waiting for a "rest of the story" on this. we know aids has raken a terribke toll on uganda and has required them to take very decisive actions to deal with it. it also led to the ONLY successful program to turn the curve. (yes I said only). lefties hate it as ut emphasizes marriage and fidelity and (gasp) abstinance. in light of this can it really be surprising that homosexuality does not sit well with them ? before you answer, think about how you would feel if one out of 4 or 5 people you know died from aids over the span if a few years. image the effect on the economy and every other setting you are familiar with involving people.If you like your congress crittets you can keep them. If you don't, you know what to do.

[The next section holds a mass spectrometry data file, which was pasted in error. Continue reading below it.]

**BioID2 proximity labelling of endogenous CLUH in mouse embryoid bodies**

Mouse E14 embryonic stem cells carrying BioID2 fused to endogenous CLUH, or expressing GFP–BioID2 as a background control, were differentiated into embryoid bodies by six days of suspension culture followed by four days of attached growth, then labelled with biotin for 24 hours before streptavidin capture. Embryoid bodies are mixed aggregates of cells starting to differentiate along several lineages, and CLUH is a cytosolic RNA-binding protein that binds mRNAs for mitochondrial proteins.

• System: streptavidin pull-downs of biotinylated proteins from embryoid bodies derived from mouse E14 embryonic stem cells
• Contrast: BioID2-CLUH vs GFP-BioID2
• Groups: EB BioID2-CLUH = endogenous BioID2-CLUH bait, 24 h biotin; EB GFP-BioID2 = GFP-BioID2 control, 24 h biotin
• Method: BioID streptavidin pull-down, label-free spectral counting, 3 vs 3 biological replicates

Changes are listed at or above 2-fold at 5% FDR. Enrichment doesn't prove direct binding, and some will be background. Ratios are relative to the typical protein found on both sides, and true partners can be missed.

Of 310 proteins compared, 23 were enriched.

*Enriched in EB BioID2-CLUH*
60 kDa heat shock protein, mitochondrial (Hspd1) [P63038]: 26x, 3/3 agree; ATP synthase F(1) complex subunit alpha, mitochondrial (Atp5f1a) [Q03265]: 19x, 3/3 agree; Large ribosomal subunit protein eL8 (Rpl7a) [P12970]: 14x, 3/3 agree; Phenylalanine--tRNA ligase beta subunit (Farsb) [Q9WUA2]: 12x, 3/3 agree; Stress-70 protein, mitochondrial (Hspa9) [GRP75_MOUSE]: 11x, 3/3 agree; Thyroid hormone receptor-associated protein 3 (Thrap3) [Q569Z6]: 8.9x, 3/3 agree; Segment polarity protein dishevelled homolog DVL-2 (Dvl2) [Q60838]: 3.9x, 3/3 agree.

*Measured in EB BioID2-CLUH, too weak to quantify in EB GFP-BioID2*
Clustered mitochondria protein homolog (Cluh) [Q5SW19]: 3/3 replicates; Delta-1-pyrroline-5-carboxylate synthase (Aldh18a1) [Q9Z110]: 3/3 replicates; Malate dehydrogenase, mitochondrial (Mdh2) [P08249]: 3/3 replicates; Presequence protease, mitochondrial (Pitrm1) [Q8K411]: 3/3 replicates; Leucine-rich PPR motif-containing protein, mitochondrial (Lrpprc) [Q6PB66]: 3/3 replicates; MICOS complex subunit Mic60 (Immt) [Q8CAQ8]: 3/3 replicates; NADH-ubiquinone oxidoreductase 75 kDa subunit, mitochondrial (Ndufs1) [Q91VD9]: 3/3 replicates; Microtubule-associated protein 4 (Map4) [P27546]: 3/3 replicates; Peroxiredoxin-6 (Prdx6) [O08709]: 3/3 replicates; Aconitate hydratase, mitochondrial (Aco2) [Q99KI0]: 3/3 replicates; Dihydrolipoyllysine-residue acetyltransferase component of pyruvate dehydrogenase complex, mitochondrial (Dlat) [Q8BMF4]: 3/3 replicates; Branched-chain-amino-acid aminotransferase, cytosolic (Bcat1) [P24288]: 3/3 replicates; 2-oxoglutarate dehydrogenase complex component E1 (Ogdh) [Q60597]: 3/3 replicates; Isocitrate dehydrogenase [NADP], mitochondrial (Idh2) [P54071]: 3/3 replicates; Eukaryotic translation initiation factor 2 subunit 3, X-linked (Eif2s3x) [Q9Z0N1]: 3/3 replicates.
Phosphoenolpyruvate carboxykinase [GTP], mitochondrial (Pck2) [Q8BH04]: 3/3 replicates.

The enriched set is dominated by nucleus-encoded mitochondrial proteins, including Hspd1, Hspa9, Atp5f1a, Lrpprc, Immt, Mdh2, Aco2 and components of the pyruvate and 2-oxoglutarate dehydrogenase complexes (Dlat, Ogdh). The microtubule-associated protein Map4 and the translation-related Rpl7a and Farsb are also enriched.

03-10-2014, 12:38 AM
Other clauses within the bill mean that the reputation of anyone working with the gay or lesbian population such as medical doctors working on HIV and AIDS and civil society leaders active in the field of sexual and reproductive health could be severely compromised.If the bill is passed it could lead to even more HIV infections in marginalised populations, especially among men who have sex with men. They will be prevented from having access to essential public health information, such as how to protect themselves from HIV and how to access life saving treatment and support services that are stigma-free.Recent national data indicates a decline in condom use and public health programming generally is impeded due to the criminalisation of homosexual behaviour and the related widespread stigma.